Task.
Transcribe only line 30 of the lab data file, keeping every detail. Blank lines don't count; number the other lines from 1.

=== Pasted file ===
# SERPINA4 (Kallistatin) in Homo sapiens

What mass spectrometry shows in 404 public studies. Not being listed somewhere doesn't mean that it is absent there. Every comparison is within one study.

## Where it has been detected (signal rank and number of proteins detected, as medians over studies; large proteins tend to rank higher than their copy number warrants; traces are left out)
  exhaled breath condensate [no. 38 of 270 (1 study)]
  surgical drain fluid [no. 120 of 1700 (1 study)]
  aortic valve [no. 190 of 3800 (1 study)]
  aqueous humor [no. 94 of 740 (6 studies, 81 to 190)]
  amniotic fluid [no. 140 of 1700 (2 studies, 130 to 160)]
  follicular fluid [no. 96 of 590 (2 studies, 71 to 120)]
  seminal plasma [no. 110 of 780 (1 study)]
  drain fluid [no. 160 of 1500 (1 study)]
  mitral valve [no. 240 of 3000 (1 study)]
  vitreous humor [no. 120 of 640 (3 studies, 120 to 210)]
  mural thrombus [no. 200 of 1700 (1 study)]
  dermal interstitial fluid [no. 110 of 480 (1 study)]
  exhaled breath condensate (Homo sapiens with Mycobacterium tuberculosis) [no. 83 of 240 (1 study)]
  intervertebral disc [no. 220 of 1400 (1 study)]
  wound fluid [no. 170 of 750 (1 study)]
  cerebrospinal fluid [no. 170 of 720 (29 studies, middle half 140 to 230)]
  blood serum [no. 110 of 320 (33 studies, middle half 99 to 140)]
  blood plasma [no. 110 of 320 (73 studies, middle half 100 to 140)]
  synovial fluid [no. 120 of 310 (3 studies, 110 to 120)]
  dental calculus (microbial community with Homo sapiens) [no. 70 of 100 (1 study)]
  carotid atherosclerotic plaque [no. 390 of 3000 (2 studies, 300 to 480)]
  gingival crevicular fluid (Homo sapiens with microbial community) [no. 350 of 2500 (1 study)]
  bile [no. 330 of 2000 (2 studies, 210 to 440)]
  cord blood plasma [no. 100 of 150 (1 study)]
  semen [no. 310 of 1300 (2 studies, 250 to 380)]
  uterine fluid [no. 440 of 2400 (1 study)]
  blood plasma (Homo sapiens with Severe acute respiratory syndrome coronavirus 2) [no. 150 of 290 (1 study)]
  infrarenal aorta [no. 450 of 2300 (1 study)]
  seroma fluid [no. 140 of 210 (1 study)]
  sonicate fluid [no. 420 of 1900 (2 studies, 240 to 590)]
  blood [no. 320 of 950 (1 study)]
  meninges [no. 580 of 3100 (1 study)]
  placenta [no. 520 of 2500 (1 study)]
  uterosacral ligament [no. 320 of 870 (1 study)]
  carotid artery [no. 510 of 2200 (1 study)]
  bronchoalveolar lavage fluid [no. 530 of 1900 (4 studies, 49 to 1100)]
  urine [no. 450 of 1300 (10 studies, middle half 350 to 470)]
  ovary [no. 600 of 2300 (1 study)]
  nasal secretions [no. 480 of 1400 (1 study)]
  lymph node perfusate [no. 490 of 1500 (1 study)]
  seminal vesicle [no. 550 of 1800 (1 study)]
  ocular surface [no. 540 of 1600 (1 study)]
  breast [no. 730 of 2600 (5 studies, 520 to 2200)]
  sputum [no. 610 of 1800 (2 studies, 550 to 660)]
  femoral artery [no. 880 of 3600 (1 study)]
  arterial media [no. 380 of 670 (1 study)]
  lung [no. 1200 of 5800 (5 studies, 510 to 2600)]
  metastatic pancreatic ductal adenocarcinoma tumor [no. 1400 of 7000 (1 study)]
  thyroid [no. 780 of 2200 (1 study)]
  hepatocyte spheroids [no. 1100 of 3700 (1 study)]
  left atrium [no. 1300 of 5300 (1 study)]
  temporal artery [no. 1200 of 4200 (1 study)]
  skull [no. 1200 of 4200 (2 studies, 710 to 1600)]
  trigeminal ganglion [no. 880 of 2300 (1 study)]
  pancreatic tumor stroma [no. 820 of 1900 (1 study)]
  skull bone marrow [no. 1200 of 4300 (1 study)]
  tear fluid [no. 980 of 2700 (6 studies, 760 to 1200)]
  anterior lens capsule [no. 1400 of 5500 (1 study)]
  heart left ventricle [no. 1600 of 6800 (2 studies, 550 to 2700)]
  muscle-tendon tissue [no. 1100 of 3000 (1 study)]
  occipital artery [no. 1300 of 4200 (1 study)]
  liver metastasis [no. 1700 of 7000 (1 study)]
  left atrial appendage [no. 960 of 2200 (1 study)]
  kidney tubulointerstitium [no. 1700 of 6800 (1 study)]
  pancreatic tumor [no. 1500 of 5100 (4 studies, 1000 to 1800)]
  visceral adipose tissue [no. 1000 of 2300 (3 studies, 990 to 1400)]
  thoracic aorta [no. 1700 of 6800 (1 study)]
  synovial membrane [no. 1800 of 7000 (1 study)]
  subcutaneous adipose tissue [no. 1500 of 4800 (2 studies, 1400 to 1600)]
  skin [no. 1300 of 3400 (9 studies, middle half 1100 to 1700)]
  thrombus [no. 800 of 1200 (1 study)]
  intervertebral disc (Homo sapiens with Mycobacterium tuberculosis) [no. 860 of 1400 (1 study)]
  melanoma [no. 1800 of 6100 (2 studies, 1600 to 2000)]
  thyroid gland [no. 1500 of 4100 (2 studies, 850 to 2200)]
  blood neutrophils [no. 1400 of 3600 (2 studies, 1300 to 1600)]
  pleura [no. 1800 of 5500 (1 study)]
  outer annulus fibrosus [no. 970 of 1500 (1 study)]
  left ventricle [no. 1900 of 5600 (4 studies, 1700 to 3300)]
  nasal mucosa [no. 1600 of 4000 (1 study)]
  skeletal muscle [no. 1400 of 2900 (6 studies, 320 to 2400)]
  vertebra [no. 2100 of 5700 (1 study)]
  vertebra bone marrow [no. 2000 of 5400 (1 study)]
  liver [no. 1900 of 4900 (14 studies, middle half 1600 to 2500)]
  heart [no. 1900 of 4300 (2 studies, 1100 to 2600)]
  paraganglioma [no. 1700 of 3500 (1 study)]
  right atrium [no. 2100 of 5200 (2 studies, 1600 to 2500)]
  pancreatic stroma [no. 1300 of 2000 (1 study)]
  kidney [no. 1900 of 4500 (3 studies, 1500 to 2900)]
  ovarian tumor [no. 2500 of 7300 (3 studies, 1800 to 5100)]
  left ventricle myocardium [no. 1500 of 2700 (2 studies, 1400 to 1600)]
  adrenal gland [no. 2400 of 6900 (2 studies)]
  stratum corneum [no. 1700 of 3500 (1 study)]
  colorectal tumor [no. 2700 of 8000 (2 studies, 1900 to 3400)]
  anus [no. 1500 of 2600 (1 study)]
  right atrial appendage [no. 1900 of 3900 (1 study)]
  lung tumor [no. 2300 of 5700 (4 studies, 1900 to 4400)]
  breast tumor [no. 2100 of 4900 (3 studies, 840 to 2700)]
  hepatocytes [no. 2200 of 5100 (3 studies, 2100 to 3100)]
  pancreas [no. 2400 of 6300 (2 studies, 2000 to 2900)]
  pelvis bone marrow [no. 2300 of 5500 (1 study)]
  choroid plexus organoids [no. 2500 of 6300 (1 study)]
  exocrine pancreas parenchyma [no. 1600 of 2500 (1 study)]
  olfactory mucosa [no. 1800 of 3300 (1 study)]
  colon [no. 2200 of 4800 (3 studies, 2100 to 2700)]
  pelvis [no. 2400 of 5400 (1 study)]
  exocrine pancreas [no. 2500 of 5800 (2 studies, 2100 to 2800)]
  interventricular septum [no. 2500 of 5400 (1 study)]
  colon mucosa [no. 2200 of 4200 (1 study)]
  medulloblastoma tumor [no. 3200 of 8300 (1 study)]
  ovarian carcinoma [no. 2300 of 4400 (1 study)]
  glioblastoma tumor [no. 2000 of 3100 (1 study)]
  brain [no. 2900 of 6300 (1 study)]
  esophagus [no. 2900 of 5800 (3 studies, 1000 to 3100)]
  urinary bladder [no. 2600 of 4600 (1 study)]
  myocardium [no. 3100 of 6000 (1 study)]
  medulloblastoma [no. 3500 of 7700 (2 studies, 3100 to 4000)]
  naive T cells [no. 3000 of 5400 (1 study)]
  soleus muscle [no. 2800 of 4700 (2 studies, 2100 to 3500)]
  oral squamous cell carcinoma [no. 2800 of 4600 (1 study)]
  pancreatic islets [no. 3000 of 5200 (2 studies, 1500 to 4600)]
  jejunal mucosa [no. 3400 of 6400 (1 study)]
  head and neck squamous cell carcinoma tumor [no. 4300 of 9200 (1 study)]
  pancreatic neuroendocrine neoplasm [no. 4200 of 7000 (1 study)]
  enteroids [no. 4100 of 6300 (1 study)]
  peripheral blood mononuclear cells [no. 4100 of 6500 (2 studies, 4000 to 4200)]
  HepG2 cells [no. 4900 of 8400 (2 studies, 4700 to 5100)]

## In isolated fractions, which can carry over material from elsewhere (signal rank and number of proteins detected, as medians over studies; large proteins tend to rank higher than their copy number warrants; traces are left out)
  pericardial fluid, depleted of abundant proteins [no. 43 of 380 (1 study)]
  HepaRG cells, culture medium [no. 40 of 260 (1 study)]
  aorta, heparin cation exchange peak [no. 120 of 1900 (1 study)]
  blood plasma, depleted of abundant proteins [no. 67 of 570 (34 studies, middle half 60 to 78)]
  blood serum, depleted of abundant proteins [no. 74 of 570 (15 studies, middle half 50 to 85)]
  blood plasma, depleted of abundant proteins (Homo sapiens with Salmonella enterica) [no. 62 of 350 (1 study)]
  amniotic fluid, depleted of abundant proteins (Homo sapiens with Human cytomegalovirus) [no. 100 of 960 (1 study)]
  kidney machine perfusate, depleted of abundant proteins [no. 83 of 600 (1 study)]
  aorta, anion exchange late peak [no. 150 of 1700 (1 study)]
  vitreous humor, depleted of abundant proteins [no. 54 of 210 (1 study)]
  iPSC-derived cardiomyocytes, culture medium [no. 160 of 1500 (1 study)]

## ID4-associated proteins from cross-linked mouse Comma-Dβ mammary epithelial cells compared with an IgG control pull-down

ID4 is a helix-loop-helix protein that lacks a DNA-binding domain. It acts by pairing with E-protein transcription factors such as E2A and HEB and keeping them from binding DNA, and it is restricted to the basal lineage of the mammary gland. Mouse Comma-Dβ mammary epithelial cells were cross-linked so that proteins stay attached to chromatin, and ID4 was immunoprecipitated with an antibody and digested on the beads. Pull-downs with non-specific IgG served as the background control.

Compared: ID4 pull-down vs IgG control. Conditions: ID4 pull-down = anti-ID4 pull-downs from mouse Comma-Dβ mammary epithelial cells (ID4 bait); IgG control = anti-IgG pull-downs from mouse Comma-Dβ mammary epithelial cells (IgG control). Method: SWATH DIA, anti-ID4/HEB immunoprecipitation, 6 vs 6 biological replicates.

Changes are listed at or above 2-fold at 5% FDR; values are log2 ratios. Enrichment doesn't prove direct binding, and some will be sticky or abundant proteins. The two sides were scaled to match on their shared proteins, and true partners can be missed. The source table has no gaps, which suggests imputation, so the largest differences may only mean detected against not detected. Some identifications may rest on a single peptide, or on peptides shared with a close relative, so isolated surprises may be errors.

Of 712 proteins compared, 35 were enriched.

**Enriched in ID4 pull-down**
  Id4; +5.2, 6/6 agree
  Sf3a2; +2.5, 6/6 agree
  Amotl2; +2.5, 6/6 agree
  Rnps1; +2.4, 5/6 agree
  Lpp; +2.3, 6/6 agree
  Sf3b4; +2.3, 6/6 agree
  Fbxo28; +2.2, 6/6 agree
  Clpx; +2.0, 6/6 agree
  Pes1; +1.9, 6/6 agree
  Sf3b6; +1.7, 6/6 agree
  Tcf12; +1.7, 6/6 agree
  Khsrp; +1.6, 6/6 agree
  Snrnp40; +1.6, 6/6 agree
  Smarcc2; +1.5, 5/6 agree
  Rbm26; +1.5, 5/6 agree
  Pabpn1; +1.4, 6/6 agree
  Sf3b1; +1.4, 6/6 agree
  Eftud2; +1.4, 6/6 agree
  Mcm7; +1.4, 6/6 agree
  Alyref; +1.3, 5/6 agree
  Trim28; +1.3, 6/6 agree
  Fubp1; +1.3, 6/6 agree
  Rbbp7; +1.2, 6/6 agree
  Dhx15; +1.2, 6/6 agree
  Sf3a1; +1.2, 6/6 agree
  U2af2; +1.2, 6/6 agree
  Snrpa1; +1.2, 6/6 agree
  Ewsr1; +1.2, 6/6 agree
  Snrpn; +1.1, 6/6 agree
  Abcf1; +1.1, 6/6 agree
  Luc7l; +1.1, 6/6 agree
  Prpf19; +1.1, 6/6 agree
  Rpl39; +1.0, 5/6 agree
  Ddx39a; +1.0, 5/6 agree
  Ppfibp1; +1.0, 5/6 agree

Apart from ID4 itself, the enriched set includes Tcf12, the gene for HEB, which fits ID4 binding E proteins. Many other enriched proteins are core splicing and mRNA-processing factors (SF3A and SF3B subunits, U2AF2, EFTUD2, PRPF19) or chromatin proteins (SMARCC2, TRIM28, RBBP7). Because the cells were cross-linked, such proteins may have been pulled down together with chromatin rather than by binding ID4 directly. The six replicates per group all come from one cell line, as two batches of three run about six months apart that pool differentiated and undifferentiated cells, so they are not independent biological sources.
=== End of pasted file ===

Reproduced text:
  blood plasma (Homo sapiens with Severe acute respiratory syndrome coronavirus 2) [no. 150 of 290 (1 study)]